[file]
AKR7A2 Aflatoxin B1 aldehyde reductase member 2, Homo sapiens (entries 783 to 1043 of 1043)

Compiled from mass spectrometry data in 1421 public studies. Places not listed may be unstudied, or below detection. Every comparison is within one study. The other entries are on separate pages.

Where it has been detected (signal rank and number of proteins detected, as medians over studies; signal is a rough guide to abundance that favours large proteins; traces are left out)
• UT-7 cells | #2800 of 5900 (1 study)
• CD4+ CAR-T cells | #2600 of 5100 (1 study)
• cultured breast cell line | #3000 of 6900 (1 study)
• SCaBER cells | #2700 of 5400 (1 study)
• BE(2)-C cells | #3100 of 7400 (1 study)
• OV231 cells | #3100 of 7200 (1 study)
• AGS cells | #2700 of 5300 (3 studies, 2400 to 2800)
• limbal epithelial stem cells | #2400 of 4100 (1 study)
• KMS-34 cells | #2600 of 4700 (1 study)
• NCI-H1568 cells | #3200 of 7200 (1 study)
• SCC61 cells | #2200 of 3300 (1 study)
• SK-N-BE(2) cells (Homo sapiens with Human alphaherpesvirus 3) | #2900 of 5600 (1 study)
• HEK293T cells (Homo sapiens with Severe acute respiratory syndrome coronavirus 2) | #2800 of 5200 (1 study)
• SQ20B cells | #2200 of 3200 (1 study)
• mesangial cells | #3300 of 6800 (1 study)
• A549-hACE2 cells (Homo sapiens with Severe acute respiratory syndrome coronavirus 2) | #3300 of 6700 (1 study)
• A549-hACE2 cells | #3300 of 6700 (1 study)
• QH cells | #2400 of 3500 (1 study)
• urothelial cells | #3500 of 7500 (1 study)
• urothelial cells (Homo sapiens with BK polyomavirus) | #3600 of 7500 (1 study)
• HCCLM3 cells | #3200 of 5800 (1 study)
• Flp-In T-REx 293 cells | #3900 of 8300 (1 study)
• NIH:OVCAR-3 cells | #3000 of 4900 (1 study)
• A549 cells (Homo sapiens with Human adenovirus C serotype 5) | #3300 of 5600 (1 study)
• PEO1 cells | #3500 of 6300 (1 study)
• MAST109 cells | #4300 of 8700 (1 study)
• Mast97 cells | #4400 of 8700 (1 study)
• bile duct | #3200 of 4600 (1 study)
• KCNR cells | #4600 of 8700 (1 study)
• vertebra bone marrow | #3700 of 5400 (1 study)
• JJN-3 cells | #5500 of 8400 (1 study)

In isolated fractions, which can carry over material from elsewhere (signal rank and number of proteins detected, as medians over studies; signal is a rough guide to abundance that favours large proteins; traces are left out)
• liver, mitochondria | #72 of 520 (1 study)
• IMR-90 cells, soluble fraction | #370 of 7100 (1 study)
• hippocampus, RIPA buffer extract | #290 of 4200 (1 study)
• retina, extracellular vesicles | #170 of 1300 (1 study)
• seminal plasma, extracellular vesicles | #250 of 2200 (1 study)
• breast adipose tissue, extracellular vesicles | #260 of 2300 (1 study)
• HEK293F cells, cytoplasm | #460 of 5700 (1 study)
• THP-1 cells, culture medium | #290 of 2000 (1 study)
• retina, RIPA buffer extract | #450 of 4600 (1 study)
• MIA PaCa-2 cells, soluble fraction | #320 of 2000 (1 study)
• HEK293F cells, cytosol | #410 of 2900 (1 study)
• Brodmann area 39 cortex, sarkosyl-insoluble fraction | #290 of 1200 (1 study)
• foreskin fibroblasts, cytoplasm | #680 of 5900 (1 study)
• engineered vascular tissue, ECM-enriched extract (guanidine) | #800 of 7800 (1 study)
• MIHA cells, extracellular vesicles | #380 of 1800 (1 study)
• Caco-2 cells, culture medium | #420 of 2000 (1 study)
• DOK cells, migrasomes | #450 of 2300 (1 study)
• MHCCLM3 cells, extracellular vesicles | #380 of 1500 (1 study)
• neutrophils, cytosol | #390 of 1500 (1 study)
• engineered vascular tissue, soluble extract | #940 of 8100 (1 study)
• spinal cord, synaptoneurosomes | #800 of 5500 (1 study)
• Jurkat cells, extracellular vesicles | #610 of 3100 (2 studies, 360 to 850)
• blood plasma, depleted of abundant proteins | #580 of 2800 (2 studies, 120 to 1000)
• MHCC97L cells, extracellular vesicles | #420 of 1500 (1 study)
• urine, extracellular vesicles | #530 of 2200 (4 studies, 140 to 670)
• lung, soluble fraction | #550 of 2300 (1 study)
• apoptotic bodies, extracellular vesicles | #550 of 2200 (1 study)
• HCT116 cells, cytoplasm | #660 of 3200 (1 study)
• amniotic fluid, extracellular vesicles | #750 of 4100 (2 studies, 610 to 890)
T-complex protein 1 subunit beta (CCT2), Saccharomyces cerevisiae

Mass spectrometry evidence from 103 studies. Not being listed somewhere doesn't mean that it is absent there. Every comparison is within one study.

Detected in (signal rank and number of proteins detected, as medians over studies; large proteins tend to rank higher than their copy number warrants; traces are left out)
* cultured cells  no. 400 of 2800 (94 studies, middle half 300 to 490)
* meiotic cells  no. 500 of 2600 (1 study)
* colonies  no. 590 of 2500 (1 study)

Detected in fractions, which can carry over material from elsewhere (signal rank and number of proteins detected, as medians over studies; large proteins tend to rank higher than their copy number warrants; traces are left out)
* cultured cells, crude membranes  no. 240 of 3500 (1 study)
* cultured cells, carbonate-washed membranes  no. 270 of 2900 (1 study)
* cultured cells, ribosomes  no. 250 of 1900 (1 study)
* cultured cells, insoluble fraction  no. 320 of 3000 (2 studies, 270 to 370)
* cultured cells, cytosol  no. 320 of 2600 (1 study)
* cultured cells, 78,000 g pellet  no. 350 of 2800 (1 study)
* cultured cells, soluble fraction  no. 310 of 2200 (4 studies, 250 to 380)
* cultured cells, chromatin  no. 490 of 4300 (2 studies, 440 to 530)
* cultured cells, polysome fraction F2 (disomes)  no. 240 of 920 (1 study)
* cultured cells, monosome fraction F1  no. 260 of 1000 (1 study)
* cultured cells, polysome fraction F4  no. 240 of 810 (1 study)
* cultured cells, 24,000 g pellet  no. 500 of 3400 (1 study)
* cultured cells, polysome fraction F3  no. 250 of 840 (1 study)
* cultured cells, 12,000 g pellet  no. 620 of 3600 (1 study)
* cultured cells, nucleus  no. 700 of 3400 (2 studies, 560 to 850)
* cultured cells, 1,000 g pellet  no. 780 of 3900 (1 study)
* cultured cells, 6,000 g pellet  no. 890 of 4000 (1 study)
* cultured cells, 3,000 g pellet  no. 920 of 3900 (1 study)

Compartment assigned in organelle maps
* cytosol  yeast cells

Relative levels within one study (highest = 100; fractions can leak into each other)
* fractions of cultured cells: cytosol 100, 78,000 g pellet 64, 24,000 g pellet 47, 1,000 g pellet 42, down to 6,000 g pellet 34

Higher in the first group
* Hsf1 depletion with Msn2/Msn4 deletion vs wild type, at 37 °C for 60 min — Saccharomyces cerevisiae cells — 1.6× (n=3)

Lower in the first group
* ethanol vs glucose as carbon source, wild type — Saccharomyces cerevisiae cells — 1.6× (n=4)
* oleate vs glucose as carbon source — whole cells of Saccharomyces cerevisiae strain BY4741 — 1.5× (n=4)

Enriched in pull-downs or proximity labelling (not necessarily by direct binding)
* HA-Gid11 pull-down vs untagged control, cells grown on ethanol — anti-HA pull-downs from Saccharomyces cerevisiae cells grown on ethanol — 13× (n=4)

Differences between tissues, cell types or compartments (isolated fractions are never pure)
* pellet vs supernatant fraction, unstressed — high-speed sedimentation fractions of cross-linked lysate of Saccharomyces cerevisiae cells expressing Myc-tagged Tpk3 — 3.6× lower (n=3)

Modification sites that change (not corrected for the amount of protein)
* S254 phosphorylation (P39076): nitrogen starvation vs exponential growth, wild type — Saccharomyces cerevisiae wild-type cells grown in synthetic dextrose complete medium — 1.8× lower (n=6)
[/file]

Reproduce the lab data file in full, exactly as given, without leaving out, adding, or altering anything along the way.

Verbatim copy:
AKR7A2 Aflatoxin B1 aldehyde reductase member 2, Homo sapiens (entries 783 to 1043 of 1043)

Compiled from mass spectrometry data in 1421 public studies. Places not listed may be unstudied, or below detection. Every comparison is within one study. The other entries are on separate pages.

Where it has been detected (signal rank and number of proteins detected, as medians over studies; signal is a rough guide to abundance that favours large proteins; traces are left out)
• UT-7 cells | #2800 of 5900 (1 study)
• CD4+ CAR-T cells | #2600 of 5100 (1 study)
• cultured breast cell line | #3000 of 6900 (1 study)
• SCaBER cells | #2700 of 5400 (1 study)
• BE(2)-C cells | #3100 of 7400 (1 study)
• OV231 cells | #3100 of 7200 (1 study)
• AGS cells | #2700 of 5300 (3 studies, 2400 to 2800)
• limbal epithelial stem cells | #2400 of 4100 (1 study)
• KMS-34 cells | #2600 of 4700 (1 study)
• NCI-H1568 cells | #3200 of 7200 (1 study)
• SCC61 cells | #2200 of 3300 (1 study)
• SK-N-BE(2) cells (Homo sapiens with Human alphaherpesvirus 3) | #2900 of 5600 (1 study)
• HEK293T cells (Homo sapiens with Severe acute respiratory syndrome coronavirus 2) | #2800 of 5200 (1 study)
• SQ20B cells | #2200 of 3200 (1 study)
• mesangial cells | #3300 of 6800 (1 study)
• A549-hACE2 cells (Homo sapiens with Severe acute respiratory syndrome coronavirus 2) | #3300 of 6700 (1 study)
• A549-hACE2 cells | #3300 of 6700 (1 study)
• QH cells | #2400 of 3500 (1 study)
• urothelial cells | #3500 of 7500 (1 study)
• urothelial cells (Homo sapiens with BK polyomavirus) | #3600 of 7500 (1 study)
• HCCLM3 cells | #3200 of 5800 (1 study)
• Flp-In T-REx 293 cells | #3900 of 8300 (1 study)
• NIH:OVCAR-3 cells | #3000 of 4900 (1 study)
• A549 cells (Homo sapiens with Human adenovirus C serotype 5) | #3300 of 5600 (1 study)
• PEO1 cells | #3500 of 6300 (1 study)
• MAST109 cells | #4300 of 8700 (1 study)
• Mast97 cells | #4400 of 8700 (1 study)
• bile duct | #3200 of 4600 (1 study)
• KCNR cells | #4600 of 8700 (1 study)
• vertebra bone marrow | #3700 of 5400 (1 study)
• JJN-3 cells | #5500 of 8400 (1 study)

In isolated fractions, which can carry over material from elsewhere (signal rank and number of proteins detected, as medians over studies; signal is a rough guide to abundance that favours large proteins; traces are left out)
• liver, mitochondria | #72 of 520 (1 study)
• IMR-90 cells, soluble fraction | #370 of 7100 (1 study)
• hippocampus, RIPA buffer extract | #290 of 4200 (1 study)
• retina, extracellular vesicles | #170 of 1300 (1 study)
• seminal plasma, extracellular vesicles | #250 of 2200 (1 study)
• breast adipose tissue, extracellular vesicles | #260 of 2300 (1 study)
• HEK293F cells, cytoplasm | #460 of 5700 (1 study)
• THP-1 cells, culture medium | #290 of 2000 (1 study)
• retina, RIPA buffer extract | #450 of 4600 (1 study)
• MIA PaCa-2 cells, soluble fraction | #320 of 2000 (1 study)
• HEK293F cells, cytosol | #410 of 2900 (1 study)
• Brodmann area 39 cortex, sarkosyl-insoluble fraction | #290 of 1200 (1 study)
• foreskin fibroblasts, cytoplasm | #680 of 5900 (1 study)
• engineered vascular tissue, ECM-enriched extract (guanidine) | #800 of 7800 (1 study)
• MIHA cells, extracellular vesicles | #380 of 1800 (1 study)
• Caco-2 cells, culture medium | #420 of 2000 (1 study)
• DOK cells, migrasomes | #450 of 2300 (1 study)
• MHCCLM3 cells, extracellular vesicles | #380 of 1500 (1 study)
• neutrophils, cytosol | #390 of 1500 (1 study)
• engineered vascular tissue, soluble extract | #940 of 8100 (1 study)
• spinal cord, synaptoneurosomes | #800 of 5500 (1 study)
• Jurkat cells, extracellular vesicles | #610 of 3100 (2 studies, 360 to 850)
• blood plasma, depleted of abundant proteins | #580 of 2800 (2 studies, 120 to 1000)
• MHCC97L cells, extracellular vesicles | #420 of 1500 (1 study)
• urine, extracellular vesicles | #530 of 2200 (4 studies, 140 to 670)
• lung, soluble fraction | #550 of 2300 (1 study)
• apoptotic bodies, extracellular vesicles | #550 of 2200 (1 study)
• HCT116 cells, cytoplasm | #660 of 3200 (1 study)
• amniotic fluid, extracellular vesicles | #750 of 4100 (2 studies, 610 to 890)
T-complex protein 1 subunit beta (CCT2), Saccharomyces cerevisiae

Mass spectrometry evidence from 103 studies. Not being listed somewhere doesn't mean that it is absent there. Every comparison is within one study.

Detected in (signal rank and number of proteins detected, as medians over studies; large proteins tend to rank higher than their copy number warrants; traces are left out)
* cultured cells  no. 400 of 2800 (94 studies, middle half 300 to 490)
* meiotic cells  no. 500 of 2600 (1 study)
* colonies  no. 590 of 2500 (1 study)

Detected in fractions, which can carry over material from elsewhere (signal rank and number of proteins detected, as medians over studies; large proteins tend to rank higher than their copy number warrants; traces are left out)
* cultured cells, crude membranes  no. 240 of 3500 (1 study)
* cultured cells, carbonate-washed membranes  no. 270 of 2900 (1 study)
* cultured cells, ribosomes  no. 250 of 1900 (1 study)
* cultured cells, insoluble fraction  no. 320 of 3000 (2 studies, 270 to 370)
* cultured cells, cytosol  no. 320 of 2600 (1 study)
* cultured cells, 78,000 g pellet  no. 350 of 2800 (1 study)
* cultured cells, soluble fraction  no. 310 of 2200 (4 studies, 250 to 380)
* cultured cells, chromatin  no. 490 of 4300 (2 studies, 440 to 530)
* cultured cells, polysome fraction F2 (disomes)  no. 240 of 920 (1 study)
* cultured cells, monosome fraction F1  no. 260 of 1000 (1 study)
* cultured cells, polysome fraction F4  no. 240 of 810 (1 study)
* cultured cells, 24,000 g pellet  no. 500 of 3400 (1 study)
* cultured cells, polysome fraction F3  no. 250 of 840 (1 study)
* cultured cells, 12,000 g pellet  no. 620 of 3600 (1 study)
* cultured cells, nucleus  no. 700 of 3400 (2 studies, 560 to 850)
* cultured cells, 1,000 g pellet  no. 780 of 3900 (1 study)
* cultured cells, 6,000 g pellet  no. 890 of 4000 (1 study)
* cultured cells, 3,000 g pellet  no. 920 of 3900 (1 study)

Compartment assigned in organelle maps
* cytosol  yeast cells

Relative levels within one study (highest = 100; fractions can leak into each other)
* fractions of cultured cells: cytosol 100, 78,000 g pellet 64, 24,000 g pellet 47, 1,000 g pellet 42, down to 6,000 g pellet 34

Higher in the first group
* Hsf1 depletion with Msn2/Msn4 deletion vs wild type, at 37 °C for 60 min — Saccharomyces cerevisiae cells — 1.6× (n=3)

Lower in the first group
* ethanol vs glucose as carbon source, wild type — Saccharomyces cerevisiae cells — 1.6× (n=4)
* oleate vs glucose as carbon source — whole cells of Saccharomyces cerevisiae strain BY4741 — 1.5× (n=4)

Enriched in pull-downs or proximity labelling (not necessarily by direct binding)
* HA-Gid11 pull-down vs untagged control, cells grown on ethanol — anti-HA pull-downs from Saccharomyces cerevisiae cells grown on ethanol — 13× (n=4)

Differences between tissues, cell types or compartments (isolated fractions are never pure)
* pellet vs supernatant fraction, unstressed — high-speed sedimentation fractions of cross-linked lysate of Saccharomyces cerevisiae cells expressing Myc-tagged Tpk3 — 3.6× lower (n=3)

Modification sites that change (not corrected for the amount of protein)
* S254 phosphorylation (P39076): nitrogen starvation vs exponential growth, wild type — Saccharomyces cerevisiae wild-type cells grown in synthetic dextrose complete medium — 1.8× lower (n=6)